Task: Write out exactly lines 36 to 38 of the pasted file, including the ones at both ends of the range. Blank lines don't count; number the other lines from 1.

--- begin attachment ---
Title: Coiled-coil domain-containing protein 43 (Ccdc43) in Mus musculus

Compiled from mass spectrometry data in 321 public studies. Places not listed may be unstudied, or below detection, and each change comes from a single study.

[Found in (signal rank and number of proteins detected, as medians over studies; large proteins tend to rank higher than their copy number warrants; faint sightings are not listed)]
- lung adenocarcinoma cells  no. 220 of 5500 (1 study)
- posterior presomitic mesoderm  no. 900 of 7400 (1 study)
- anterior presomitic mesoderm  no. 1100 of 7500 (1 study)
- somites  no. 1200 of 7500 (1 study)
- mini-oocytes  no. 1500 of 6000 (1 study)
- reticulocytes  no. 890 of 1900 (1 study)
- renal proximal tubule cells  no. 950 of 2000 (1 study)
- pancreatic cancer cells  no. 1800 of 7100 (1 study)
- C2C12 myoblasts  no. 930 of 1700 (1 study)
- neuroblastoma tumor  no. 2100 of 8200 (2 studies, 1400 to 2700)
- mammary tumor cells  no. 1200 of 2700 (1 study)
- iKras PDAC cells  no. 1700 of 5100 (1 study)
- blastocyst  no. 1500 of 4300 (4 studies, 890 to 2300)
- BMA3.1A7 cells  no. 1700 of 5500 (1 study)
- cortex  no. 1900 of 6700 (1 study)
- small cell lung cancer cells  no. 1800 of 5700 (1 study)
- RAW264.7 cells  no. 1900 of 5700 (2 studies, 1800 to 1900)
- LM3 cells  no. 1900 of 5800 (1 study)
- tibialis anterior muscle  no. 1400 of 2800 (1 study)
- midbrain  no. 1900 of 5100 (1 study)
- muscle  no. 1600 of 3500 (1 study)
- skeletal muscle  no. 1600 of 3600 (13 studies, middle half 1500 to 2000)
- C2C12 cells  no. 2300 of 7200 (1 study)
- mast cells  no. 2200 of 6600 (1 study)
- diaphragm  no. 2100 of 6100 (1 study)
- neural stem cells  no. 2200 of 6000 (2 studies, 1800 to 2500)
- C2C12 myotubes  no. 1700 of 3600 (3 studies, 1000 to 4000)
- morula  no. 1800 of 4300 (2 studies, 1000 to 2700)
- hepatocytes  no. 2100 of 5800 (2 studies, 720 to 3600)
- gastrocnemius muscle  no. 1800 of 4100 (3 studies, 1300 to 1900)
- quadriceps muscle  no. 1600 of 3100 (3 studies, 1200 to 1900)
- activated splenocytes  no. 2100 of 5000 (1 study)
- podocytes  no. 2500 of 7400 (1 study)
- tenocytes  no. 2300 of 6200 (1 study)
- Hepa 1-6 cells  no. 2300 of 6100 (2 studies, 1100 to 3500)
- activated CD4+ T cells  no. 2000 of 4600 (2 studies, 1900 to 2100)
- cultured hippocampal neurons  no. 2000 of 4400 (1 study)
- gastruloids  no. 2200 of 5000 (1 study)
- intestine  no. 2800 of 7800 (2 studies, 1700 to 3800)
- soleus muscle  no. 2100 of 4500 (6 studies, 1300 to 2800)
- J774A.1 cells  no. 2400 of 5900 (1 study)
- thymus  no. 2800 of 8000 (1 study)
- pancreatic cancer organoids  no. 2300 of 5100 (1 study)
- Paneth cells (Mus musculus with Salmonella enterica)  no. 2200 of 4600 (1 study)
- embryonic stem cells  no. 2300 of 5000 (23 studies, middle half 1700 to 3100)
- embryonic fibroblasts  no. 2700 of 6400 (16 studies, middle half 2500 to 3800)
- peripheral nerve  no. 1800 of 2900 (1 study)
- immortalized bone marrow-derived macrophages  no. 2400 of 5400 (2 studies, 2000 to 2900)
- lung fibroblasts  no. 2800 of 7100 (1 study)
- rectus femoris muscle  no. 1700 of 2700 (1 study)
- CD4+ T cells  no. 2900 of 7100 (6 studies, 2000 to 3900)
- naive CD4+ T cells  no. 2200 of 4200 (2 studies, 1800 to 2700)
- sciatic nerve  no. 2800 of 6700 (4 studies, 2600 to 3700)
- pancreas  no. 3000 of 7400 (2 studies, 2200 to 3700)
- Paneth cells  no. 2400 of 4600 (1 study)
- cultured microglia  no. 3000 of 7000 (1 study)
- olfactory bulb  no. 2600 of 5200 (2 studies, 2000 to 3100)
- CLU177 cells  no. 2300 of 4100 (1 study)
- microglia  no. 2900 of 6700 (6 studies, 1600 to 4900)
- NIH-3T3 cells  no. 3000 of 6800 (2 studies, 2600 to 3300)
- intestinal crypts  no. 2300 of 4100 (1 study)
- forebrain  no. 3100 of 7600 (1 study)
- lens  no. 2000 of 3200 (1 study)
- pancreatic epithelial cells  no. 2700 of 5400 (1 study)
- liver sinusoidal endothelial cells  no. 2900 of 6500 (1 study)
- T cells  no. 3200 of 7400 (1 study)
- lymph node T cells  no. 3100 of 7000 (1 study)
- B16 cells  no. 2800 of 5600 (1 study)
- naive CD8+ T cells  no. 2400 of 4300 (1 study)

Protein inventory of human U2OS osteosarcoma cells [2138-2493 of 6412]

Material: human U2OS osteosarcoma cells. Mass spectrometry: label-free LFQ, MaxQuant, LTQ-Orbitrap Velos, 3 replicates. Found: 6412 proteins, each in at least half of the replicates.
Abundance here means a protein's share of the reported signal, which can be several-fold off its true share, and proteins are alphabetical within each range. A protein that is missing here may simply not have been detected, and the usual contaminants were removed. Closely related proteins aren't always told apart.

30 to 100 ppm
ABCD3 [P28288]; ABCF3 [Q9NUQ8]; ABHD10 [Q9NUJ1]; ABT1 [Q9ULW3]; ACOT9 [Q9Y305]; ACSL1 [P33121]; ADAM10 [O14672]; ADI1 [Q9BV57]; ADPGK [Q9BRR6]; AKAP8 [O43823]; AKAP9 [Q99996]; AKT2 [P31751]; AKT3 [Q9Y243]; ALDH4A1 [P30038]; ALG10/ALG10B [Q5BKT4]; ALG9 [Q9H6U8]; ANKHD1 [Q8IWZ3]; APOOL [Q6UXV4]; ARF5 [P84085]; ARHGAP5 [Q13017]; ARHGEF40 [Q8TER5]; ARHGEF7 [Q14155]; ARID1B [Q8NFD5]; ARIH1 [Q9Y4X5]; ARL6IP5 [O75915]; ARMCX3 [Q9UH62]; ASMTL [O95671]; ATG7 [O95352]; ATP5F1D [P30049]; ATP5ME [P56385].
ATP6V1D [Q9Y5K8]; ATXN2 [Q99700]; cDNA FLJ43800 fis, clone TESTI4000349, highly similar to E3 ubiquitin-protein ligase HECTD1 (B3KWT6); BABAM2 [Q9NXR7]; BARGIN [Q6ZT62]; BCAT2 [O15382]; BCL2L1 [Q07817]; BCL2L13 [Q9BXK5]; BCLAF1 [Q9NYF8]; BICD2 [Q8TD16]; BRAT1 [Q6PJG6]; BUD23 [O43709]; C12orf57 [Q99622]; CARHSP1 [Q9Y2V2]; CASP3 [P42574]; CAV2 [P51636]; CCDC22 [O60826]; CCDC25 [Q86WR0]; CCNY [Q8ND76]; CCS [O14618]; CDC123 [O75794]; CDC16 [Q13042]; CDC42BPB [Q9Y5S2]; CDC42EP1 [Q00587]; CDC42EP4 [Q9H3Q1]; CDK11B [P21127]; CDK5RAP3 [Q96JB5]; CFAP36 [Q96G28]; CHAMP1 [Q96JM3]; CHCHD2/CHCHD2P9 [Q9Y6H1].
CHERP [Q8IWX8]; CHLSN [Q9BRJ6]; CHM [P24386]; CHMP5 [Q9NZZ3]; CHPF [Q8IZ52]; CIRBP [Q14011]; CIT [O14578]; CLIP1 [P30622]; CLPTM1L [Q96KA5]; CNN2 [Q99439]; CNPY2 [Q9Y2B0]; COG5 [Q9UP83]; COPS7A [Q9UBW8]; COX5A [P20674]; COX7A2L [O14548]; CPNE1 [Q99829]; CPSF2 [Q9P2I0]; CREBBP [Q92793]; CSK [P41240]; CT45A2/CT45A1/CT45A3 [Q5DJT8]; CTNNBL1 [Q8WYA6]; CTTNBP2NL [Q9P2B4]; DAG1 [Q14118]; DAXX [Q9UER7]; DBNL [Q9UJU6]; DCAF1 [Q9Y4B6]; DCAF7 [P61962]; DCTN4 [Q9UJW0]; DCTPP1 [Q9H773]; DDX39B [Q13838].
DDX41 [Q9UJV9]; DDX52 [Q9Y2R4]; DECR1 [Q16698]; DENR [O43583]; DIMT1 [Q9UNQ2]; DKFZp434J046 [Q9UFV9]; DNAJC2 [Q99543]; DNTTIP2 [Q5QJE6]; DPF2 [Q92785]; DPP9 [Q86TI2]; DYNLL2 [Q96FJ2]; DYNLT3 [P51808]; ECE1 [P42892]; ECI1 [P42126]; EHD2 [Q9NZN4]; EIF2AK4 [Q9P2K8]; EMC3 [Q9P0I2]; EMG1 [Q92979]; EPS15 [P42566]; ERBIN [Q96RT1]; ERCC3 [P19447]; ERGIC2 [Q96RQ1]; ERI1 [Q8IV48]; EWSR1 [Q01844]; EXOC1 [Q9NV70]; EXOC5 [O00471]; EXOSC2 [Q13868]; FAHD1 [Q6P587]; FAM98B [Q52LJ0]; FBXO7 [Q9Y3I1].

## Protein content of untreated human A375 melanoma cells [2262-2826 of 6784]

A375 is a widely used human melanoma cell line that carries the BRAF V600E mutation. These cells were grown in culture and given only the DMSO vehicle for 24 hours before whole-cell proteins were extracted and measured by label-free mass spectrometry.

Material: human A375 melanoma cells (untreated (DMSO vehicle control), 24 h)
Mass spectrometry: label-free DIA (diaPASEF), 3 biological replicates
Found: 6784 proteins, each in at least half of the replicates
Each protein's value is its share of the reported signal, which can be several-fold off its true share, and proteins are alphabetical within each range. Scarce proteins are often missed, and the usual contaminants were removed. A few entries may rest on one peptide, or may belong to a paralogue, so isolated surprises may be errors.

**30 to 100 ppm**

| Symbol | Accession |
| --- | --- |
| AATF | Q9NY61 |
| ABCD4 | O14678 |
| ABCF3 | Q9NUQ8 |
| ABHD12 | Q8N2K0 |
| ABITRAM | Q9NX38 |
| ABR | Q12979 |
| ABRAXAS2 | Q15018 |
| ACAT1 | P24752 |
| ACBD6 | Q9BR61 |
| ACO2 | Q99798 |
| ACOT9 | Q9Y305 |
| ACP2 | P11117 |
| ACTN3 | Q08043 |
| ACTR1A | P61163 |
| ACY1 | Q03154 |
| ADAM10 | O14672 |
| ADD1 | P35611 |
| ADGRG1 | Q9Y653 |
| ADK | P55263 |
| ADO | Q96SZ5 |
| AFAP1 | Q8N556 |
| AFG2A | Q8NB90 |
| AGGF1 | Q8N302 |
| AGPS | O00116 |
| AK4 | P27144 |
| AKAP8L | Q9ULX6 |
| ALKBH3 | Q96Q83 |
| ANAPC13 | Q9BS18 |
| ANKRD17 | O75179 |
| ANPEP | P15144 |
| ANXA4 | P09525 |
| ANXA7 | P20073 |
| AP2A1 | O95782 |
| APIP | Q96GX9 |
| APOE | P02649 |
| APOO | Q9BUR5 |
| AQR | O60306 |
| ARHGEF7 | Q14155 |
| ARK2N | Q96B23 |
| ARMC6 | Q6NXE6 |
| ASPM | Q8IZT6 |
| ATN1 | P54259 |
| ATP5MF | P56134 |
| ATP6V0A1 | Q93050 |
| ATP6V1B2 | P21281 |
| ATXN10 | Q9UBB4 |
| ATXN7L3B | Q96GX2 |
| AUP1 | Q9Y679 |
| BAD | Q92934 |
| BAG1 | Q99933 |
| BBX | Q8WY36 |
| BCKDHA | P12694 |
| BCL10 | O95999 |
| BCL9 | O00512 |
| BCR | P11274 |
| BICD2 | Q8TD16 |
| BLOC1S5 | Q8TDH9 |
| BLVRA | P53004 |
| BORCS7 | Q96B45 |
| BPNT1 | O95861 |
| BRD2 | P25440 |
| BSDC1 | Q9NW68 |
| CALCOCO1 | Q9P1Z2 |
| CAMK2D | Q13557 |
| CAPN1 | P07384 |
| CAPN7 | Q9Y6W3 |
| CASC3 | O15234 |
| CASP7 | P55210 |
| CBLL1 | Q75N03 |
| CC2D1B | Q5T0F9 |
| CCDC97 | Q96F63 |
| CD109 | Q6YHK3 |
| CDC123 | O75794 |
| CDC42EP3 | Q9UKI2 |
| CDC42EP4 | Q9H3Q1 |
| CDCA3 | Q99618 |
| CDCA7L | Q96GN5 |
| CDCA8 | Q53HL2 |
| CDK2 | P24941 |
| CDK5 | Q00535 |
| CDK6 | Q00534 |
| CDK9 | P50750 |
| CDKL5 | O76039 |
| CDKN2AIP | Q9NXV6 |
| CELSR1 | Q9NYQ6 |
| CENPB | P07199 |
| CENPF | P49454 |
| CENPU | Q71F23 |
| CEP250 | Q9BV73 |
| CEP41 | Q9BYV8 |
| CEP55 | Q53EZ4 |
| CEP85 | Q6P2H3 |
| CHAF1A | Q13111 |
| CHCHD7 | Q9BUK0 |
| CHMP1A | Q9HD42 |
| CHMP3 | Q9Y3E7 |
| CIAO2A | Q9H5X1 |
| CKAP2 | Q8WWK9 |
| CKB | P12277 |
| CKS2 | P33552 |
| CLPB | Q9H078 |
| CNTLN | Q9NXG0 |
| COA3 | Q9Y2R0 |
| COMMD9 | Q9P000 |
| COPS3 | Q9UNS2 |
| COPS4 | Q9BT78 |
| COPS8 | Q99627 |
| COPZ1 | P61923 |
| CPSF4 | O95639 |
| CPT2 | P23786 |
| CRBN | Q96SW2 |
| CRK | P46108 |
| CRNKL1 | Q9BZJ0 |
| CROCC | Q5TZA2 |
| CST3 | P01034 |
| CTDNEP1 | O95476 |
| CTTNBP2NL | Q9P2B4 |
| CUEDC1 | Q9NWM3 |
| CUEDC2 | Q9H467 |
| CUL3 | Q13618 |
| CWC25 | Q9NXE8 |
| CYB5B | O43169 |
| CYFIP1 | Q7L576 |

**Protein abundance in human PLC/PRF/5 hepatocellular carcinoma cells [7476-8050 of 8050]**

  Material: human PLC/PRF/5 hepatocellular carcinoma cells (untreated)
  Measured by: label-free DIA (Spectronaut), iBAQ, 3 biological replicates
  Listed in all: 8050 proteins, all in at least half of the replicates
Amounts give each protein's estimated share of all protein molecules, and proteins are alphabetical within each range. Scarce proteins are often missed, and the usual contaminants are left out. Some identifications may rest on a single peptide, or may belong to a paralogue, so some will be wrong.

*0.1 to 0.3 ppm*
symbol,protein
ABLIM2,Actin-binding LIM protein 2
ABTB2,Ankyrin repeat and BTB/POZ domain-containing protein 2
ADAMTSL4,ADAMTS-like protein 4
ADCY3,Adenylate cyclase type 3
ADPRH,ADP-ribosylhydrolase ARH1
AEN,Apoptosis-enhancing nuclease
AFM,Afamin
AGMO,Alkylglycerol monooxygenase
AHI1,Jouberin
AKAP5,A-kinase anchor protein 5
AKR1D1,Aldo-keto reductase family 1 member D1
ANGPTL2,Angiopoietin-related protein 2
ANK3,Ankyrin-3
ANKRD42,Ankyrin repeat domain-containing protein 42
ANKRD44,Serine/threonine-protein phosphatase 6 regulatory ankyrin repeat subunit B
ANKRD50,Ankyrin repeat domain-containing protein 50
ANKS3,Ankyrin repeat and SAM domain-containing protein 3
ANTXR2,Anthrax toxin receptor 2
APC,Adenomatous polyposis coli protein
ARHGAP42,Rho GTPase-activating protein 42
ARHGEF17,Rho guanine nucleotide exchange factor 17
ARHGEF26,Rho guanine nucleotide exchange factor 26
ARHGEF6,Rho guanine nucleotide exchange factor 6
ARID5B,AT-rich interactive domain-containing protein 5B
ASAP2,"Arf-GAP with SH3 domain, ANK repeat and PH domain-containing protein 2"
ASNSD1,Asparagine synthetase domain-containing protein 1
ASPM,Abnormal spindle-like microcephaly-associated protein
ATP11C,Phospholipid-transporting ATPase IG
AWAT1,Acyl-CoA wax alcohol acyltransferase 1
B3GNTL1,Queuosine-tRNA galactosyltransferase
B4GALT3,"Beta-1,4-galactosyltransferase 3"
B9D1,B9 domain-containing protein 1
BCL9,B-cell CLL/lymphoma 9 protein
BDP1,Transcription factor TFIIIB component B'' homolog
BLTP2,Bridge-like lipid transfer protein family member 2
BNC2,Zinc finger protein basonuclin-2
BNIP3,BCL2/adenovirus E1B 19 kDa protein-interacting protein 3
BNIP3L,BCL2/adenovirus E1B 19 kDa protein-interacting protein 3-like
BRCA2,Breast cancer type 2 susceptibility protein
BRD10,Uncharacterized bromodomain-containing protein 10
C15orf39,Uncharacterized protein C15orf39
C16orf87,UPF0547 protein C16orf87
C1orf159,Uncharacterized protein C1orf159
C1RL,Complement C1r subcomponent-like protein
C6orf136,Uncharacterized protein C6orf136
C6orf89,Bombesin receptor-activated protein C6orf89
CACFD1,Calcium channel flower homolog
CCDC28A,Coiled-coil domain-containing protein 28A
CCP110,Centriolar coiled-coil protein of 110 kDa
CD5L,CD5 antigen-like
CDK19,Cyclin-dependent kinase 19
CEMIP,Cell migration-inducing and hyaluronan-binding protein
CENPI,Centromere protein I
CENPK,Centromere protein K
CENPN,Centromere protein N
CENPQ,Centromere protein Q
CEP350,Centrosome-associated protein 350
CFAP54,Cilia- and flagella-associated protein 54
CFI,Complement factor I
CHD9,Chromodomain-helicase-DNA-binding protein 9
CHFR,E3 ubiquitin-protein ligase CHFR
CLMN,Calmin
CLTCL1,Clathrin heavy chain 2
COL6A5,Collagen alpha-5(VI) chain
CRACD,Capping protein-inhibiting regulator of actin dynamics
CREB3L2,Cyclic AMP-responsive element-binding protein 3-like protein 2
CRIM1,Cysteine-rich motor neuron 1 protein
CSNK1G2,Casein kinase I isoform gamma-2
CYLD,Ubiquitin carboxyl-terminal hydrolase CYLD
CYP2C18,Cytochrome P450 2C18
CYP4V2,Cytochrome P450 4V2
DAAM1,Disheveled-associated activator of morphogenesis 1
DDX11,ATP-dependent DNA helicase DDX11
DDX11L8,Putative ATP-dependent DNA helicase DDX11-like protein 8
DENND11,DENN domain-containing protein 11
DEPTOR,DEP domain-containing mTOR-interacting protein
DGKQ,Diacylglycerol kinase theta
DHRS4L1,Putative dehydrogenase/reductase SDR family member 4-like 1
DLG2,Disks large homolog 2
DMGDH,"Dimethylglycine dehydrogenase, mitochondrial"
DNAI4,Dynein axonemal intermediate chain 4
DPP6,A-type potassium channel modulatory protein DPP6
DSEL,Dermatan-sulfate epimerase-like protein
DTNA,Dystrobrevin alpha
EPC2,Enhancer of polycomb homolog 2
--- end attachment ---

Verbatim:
- podocytes  no. 2500 of 7400 (1 study)
- tenocytes  no. 2300 of 6200 (1 study)
- Hepa 1-6 cells  no. 2300 of 6100 (2 studies, 1100 to 3500)